The Story of Zipper and Cuddles

The names of the animals have been changed to protect the innocent. *This is a repost, originally featured on The (Western) Canadian.

The Story of Zipper and Cuddles, our two family bunnies, is not a very exciting one.

Sure it has violence which seems to be all the rage these days (Pun Alert), but beyond that it’s pretty mundane.

Cuddles was, as you would expect, a very cuddly rabbit. She was all soft white fur and floppy ears, even tempered and the perfect pet for a young girl.

Zipper was sharp and jagged, perpetually cross and furthering the stereotypes that brunettes are mean and vindictive. There was also something in her eyes, a look that I didn’t recognize as disdain until many years later.

Zipper hated everyone and everyone hated Zipper. In fact, I would go so far as to say that Zipper even hated herself and that self-loathing was her everyday companion causing the fits of temper and the lashing out. I’m not 100% certain that bunnies can have self-esteem, but if they can I am sure Zippper’s was in short supply.

Still, the only creature on this planet Zipper did not hate was Cuddles.

They were inseparable, mostly because they shared a hutch, but also because they shared a deep bond that was evident even to my young eyes. The bond of sisters.

Cuddles and Zipper loved each other and though that love in Zipper never carried over to her owners, it was enough for me to see that Zipper was capable of love at all. At five I was quite the optimist, believing that one day Zipper could come to love me as Cuddles did. (Cuddles loved everyone.)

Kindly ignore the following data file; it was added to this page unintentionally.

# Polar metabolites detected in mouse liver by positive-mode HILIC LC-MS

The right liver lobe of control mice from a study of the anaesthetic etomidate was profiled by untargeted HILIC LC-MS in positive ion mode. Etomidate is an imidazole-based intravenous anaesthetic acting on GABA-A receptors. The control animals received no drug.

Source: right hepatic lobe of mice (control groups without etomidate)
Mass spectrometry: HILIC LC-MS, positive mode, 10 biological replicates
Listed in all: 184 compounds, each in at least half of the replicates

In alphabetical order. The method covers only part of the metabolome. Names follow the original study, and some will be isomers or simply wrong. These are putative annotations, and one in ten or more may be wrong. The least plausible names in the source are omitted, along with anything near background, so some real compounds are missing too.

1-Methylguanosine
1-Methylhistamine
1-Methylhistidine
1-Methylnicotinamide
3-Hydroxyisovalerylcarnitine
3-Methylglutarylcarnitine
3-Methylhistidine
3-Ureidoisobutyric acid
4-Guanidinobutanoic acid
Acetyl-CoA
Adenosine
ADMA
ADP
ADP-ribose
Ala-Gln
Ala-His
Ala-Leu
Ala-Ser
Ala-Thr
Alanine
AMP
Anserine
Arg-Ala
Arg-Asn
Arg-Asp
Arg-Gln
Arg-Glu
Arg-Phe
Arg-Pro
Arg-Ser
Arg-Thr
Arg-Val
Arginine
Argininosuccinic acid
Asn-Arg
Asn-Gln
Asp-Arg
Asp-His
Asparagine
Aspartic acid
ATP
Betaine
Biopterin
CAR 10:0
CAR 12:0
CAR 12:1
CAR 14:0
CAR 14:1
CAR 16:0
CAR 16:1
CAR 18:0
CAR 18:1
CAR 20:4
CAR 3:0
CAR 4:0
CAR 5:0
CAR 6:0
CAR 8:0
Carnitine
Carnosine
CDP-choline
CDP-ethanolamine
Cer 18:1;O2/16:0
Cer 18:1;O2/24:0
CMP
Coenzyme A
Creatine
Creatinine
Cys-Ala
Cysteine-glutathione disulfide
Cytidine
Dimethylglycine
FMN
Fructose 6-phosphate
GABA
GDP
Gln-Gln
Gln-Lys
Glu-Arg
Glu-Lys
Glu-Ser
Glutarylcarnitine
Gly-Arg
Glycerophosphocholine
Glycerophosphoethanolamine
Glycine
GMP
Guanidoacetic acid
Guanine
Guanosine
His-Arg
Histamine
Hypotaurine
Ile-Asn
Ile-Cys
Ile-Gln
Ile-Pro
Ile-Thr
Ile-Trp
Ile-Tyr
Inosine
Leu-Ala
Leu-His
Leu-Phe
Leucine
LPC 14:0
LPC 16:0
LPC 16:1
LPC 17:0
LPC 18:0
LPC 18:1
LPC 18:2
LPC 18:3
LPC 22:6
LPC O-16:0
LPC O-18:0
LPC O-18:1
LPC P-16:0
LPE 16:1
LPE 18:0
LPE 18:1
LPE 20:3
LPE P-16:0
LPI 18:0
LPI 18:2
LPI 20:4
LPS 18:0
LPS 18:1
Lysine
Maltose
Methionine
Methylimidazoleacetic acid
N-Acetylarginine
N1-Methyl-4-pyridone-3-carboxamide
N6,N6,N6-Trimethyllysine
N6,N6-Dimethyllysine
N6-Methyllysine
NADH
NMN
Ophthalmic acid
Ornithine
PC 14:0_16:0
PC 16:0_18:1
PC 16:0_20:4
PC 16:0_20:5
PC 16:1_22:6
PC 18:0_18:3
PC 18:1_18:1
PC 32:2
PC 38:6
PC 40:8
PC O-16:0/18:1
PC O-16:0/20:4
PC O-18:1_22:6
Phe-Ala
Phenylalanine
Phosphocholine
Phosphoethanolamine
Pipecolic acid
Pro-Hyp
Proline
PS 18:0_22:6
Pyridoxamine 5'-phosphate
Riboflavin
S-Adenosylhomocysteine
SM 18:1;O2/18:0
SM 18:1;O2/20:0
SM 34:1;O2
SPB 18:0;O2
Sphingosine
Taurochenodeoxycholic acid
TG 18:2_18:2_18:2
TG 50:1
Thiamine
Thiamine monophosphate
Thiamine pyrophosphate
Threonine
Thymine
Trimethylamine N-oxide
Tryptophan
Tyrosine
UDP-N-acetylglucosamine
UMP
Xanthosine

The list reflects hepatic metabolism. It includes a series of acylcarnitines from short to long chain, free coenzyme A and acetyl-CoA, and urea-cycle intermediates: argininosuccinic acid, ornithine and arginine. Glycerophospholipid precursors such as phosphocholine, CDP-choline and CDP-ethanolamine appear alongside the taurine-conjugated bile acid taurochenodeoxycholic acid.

And then it all went to shit.

Cuddles had her pelvis broken in an accident that should have been avoided (my cousin was far too rough when putting Cuddles back in her hutch). She had to be taken inside where she was lovingly nursed back to health by my sister, hand fed and nurtured, cared for with every breath in my darling sister’s being.

It took weeks before Cuddles was ready to go back outside and I could tell that those weeks wore on poor Zipper. Zipper was lonely, fervently plotting her escape every chance she got (she often tried to dig under the fence and escape underground, perhaps imagining a bunny sanctuary just over the horizon). It never mattered how much chickweed I piled in her home (her favourite), she was growing angrier by the second.

Finally when Cuddles returned it seemed to calm Zipper, her nose twitched warmly when we brought Cuddles closer and for the first time since we had brought her home Zipper even took a few tentative hops towards us. This was the only time during our acquaintance that Zipper did not try and disembowel me and I cherished it.

I still cherish it.

Alas Cuddles died that night, her first night out. My sister and I were devastated (my sister because she had lost her loving pet, and myself as I mourned the only creature that made Zipper less of a monster). We buried her in a simple ceremony, my sister standing over the fresh grave in our backyard as I tried to hold Zipper in my arms while she scratched until I bled, bolting for the fence as soon as my abused arms let her go. It was beautiful (the ceremony, not the attack).

Weeks went by and turned to months and Zipper appeared to waste from sadness, the loss of her sister and only friend becoming too hard to handle.